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Is TransAlta Corp. (TSX:TA) Stock a Contrarian Buy Today?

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Contrarian investors are constantly searching for unloved stocks that might offer a shot at some decent long-term gains.

Let’s take a look at TransAlta (TSX:TA)(NYSE:TAC) to see if it deserves to be on your buy list.

Rough ride

Ten years ago, TransAlta traded for $37 per share and paid a juicy dividend. Since then, a combination of falling power prices, the oil rout, and negative sentiment toward coal-fired power generation hit the stock hard.

Facing cash flow challenges and high debt, management cut the dividend a number of times and has worked hard to right the ship. At the lowest point, in early 2016, TransAlta slipped below $4 per share. Today, TransAlta trades for $7.60. The recovery has been a slow grind, but recent strength suggests better days might be ahead. In the past two months, TransAlta is up about 15%.

Earnings

TransAlta reported steady results for Q2 2018. The company generated funds from operation of $188 million, pretty much in line with the same period last year. Free cash flow, however, jumped to $96 million from $30 million. For the first six months of 2018, free cash flow was $334 million, putting the company on track to hit the high end of its guidance for the year.

Net debt continues to come down. Since 2015, TransAlta has reduced debt by $1.2 billion.

In the Q2 statement, CEO Dawn Farrell said the company has benefited from better-than-expected cash flow in 2018 due to strong performances from the Alberta hydro assets.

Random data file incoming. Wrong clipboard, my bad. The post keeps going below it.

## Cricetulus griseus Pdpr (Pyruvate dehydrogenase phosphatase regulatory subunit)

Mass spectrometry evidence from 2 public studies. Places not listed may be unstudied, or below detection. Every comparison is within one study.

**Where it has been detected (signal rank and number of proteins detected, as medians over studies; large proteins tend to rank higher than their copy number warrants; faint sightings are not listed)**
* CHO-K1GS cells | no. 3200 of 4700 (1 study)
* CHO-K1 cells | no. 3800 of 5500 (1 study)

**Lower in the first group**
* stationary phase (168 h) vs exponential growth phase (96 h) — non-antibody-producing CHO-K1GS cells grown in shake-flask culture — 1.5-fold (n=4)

TransAlta transferred two wind projects for $166 million to its TransAlta Renewables subsidiary during the first half of the year. At the end of the quarter, TransAlta owned 61% of TransAlta Renewables.

Outlook

TransAlta continues to worth through its transition away from coal-fired generation. Under a 2016 agreement, TransAlta is receiving more than $37 million per year through 2030 from Alberta as compensation for shutting down or converting its coal-fired plants. TransAlta has already retired or mothballed its Sundance 1, 2, 3, and 5 units at the Sundance power plant.

The company is planning to convert up to seven of its Sundance and Keep Hills coal-fired units to natural gas. Assuming all the approvals are received, TransAlta could have the conversions completed by the end of 2022.

Should you buy?

TransAlta is making steady progress on its turnaround efforts. The balance sheet is in good shape, and the 2016 agreement with Alberta cleared up the uncertainty around the company’s future in the province.

The current quarterly dividend of $0.04 per share should be safe and provides a yield of 2%. As power prices improve, investors could see a return to dividend growth in the coming years.

Some investors see TransAlta as a screaming buy. The company has a market capitalization of $2.2 billion, while its stake in TransAlta Renewables is worth about $1.95 billion.

I wouldn’t expect the stock to double in the next year, but a slow and steady move higher is likely in the cards. If you have some patience, TransAlta looks like an interesting contrarian pick today.

This article represents the opinion of the writer, who may disagree with the “official” recommendation position of a Motley Fool premium service or advisor. We’re Motley! Questioning an investing thesis — even one of our own — helps us all think critically about investing and make decisions that help us become smarter, happier, and richer, so we sometimes publish articles that may not be in line with recommendations, rankings or other content.

Fool contributor Andrew Walker owns shares of TransAlta.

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